Good Food Awards

Meet Michigan Winner McClure’s Pickles

Posted on Thursday, September 15th, 2011 in Pickles by Jen Flaxman

Joe and Bob McClure founded McClure’s Pickles in 2006 using their great-grandmother Lala’s recipe for spicy pickles when both were in need of a job with stability and freedom. Bob can be found in Brooklyn, New York doing small batch research and development, while Joe (with parents, Mike and Jennifer) works from Detroit, Michigan, handling the manufacturing and producing of pickles.

Growing up in the Detroit area of Michigan, Joe and Bob McClure spent much of their childhood making spicy pickles with their family recipe, passed on for generations. Bob recalls that every year they would go to the Detroit Eastern Market and buy enough cucumbers to make around 150 jars of pickles on a summer day, though at the time it felt more like a chore than an important tradition. Pickling remained a part of their family lives, but as they grew up, Joe and Bob put pickling on the back burner while they pursued their own dreams.

I caught up with Bob McClure from his home base in Brooklyn, New York. He moved there from Detroit, Michigan a while back to pursue a career in acting. Though he landed work in TV and film, and as a freelance art assistant, he yearned for a job with stability. So one day, after bringing some homemade pickles to a cast party, everyone told him he should start his own business and sell them. “Well,” Bob thought, “maybe I should.” He called up his brother, Joe to see what he thought. Joe was in.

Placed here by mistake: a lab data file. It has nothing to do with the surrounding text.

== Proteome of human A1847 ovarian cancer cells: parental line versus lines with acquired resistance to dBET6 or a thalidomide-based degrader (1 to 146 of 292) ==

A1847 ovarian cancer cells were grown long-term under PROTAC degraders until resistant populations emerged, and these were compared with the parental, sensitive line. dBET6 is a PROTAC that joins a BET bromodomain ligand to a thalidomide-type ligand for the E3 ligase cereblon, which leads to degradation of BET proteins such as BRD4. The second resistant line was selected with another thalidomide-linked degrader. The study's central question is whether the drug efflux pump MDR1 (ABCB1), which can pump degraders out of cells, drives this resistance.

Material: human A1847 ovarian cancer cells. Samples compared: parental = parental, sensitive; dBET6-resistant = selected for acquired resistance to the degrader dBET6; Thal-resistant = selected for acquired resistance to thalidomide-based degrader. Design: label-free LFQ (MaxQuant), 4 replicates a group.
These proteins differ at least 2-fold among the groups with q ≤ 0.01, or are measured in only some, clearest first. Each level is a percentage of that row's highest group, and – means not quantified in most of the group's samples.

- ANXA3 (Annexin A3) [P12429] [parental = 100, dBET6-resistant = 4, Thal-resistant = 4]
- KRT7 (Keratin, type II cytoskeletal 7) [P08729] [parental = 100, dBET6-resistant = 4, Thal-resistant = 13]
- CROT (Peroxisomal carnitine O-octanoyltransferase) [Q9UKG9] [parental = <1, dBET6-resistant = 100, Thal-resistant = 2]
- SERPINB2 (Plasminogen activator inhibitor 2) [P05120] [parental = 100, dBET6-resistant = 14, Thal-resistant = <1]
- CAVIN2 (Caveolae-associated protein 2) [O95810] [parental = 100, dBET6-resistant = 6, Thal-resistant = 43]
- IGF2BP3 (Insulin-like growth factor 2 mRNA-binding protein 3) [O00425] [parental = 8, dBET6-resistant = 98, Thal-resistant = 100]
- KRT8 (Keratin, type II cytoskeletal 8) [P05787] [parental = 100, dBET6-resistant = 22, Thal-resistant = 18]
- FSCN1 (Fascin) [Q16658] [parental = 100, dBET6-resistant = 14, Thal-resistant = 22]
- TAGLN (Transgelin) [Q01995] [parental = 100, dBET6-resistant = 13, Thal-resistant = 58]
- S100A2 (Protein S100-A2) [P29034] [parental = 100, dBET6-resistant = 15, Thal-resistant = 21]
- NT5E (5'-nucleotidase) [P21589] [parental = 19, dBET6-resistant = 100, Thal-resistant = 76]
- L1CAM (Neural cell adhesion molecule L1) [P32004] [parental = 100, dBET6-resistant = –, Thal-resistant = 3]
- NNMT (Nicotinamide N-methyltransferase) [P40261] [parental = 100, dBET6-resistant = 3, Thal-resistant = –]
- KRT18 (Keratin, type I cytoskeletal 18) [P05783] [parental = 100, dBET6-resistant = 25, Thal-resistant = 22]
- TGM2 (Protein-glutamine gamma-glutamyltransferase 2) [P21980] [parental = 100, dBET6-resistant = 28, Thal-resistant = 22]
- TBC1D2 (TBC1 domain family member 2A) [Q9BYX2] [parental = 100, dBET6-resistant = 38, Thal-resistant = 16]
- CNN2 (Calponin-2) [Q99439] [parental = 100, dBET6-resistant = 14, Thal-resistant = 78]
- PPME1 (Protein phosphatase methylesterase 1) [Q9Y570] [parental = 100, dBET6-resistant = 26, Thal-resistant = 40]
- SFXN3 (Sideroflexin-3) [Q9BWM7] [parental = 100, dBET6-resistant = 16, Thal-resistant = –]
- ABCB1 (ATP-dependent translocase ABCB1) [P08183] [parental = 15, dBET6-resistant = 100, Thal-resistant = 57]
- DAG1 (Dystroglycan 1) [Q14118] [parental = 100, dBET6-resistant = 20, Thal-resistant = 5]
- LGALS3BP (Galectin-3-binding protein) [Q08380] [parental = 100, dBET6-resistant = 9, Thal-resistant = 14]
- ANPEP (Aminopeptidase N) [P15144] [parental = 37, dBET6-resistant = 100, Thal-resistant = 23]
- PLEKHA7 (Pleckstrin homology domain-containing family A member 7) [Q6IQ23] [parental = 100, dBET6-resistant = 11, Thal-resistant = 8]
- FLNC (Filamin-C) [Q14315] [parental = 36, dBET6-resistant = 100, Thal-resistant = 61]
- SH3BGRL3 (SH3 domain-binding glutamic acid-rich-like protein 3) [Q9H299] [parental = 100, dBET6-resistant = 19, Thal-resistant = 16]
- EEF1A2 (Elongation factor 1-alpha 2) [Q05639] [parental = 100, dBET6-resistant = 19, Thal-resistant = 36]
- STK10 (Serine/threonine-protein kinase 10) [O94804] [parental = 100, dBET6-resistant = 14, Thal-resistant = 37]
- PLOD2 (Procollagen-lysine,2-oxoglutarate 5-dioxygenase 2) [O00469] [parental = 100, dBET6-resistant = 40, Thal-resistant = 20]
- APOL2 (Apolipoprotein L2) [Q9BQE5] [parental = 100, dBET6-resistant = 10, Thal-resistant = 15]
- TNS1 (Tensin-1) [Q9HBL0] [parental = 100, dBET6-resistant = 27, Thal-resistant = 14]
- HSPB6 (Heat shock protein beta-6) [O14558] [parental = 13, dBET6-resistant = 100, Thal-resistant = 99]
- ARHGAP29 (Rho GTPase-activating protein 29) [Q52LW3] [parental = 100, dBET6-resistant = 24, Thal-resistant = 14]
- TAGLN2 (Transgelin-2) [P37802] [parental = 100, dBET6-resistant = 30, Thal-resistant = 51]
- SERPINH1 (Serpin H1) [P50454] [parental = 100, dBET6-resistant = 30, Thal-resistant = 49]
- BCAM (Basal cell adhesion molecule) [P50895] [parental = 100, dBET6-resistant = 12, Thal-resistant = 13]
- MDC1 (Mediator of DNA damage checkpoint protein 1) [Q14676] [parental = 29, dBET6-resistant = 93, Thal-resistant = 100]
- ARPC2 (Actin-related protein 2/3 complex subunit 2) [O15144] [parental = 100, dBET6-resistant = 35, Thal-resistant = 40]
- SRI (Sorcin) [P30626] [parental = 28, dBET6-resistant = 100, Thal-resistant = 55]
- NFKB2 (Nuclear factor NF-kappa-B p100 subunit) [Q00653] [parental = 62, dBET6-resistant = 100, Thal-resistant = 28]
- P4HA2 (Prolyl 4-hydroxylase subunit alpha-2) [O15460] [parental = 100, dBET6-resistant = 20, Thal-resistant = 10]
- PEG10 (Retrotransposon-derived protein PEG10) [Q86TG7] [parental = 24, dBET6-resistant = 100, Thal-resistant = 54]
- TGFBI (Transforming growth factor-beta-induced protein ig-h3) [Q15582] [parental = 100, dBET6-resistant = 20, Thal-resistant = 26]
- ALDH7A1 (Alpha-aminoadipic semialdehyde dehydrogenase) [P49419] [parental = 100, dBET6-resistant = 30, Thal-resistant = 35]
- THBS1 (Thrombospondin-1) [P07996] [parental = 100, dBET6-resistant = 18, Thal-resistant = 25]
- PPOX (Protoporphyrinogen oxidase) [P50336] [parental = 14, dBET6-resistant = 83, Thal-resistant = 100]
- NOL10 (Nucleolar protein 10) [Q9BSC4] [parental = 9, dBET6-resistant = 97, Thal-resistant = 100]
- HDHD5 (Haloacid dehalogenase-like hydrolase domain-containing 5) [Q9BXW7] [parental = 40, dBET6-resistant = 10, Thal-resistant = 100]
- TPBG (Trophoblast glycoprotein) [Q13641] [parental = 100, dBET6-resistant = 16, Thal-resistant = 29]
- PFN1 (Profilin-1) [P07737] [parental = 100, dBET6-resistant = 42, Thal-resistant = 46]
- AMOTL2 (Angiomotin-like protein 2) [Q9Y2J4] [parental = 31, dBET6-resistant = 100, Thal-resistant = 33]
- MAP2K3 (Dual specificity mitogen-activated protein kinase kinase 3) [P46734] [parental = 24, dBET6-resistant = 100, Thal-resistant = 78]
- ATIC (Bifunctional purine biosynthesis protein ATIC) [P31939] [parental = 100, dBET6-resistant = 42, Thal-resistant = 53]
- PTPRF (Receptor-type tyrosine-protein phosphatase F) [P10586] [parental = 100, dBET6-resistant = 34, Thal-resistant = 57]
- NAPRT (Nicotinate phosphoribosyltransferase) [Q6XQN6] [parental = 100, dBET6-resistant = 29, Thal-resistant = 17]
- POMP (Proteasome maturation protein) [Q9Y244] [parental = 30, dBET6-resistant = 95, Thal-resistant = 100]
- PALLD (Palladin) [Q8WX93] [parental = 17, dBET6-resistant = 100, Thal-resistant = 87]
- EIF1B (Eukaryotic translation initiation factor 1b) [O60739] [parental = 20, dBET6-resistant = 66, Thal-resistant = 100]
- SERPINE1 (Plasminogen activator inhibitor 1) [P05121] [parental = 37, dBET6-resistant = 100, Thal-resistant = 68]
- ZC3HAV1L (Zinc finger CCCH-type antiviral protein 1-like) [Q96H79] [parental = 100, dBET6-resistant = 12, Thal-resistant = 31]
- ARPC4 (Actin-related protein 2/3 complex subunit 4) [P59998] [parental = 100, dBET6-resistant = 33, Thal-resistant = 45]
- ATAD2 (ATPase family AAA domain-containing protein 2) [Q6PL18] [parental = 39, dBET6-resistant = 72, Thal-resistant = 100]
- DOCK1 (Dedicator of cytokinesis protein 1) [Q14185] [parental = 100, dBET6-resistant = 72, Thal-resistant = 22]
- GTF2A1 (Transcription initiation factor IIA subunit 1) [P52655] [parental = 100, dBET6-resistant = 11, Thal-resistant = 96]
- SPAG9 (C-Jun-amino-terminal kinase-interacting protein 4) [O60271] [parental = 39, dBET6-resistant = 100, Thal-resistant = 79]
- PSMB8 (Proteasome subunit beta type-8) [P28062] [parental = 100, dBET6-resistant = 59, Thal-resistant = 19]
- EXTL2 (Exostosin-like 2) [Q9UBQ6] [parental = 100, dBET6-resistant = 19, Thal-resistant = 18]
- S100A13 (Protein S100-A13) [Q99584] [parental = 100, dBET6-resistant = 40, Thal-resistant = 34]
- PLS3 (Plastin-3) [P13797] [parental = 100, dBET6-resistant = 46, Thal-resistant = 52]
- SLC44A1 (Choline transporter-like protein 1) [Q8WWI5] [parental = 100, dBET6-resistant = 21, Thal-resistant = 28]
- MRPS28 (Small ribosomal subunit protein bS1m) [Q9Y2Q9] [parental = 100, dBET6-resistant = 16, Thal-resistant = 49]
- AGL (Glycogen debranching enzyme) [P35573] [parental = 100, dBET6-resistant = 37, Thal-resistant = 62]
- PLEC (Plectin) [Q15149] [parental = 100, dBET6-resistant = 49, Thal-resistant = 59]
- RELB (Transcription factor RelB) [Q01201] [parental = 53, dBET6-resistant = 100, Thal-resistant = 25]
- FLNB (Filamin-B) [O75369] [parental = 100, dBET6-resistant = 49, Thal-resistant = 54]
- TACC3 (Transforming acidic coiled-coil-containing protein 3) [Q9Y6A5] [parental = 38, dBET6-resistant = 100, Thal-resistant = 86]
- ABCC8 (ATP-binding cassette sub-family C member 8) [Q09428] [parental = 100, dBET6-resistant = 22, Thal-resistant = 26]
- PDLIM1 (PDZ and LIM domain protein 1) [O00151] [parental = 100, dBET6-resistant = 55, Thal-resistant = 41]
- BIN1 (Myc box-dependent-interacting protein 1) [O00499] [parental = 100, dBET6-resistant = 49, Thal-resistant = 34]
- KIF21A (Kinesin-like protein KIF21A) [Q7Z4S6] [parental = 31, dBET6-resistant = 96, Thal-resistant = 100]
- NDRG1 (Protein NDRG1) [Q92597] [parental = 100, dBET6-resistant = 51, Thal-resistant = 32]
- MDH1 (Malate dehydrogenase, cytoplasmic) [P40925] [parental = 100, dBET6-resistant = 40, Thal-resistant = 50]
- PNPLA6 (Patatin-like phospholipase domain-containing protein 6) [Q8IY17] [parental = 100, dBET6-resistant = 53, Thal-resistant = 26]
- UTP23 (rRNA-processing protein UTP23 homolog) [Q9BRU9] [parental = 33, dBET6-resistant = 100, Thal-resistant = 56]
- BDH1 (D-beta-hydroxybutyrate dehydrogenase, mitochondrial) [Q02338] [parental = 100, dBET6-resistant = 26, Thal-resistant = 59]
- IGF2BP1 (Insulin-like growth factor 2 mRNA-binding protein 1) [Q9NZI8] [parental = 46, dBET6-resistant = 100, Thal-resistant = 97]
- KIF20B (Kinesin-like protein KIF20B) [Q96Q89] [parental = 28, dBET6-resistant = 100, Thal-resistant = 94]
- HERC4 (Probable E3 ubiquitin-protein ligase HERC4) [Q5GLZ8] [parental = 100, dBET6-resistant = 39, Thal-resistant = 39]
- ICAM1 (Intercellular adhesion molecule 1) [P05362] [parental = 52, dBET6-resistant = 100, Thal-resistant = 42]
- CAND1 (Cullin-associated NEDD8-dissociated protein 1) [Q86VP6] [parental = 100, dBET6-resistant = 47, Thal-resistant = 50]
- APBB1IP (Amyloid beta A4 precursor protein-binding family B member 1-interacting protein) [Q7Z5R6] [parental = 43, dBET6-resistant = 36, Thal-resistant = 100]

“The beginning wasn’t easy,” recalled Bob, who went door-to-door asking markets if they would carry his brand. But he was handed some luck when he met the owners of a new market, Brooklyn Kitchen, just before they opened. They hit it off and agreed to carry some of his products. Soon after, Bob and Joe were featured in a New York Times article highlighting Brooklyn’s new food movement and things took off from there.

Bob appreciates his customers more than anything. “A lot of people are caring about food products and willing to take a leap to opening up their wallets to what would generally be considered higher priced merchandise that have typically been pretty cheap,” he told me. “There is a willingness in the consumer to connect with an honest, genuine and authentic product, that is not trying to hide anything in its ingredients or purpose.”

He understands that it takes a certain kind of person to pay $9.99 for a jar of pickles, but emphasizes that a higher price point is one of the challenges of a small company. “Where big producers can get savings on raw material, we can’t. We just don’t have the space to make that much,” Bob explains. “So no matter what we do the price of our pickles will be higher, because they cost more to make.” Though when cucumbers are in season McClure’s buys from local Michigan Farms (the largest producers of pickling cucumbers in the US) it costs even more in the off-season when the cucumbers come from Florida or the Yucatan. The McClure’s try to remedy this problem by selling mostly in small specialty stores where they know consumers are willing to pay more for a craft product.

What’s on the horizon for McClure’s pickles? For one they’ve partnered with Detroit’s Better Made Potato Chips to come up with a pickle-flavored potato chip that’s already selling like crazy. Plus, winning a Good Food Award has helped McClure’s pickles earn some reputation on the west coast. He understands that people are conscious of eating locally, but know people like trying new things from all over the place. “I didn’t get into this business to join a food movement, just to have a job and carry on a family tradition, so that’s what I’ve been doing and that’s what I’m going to keep doing.”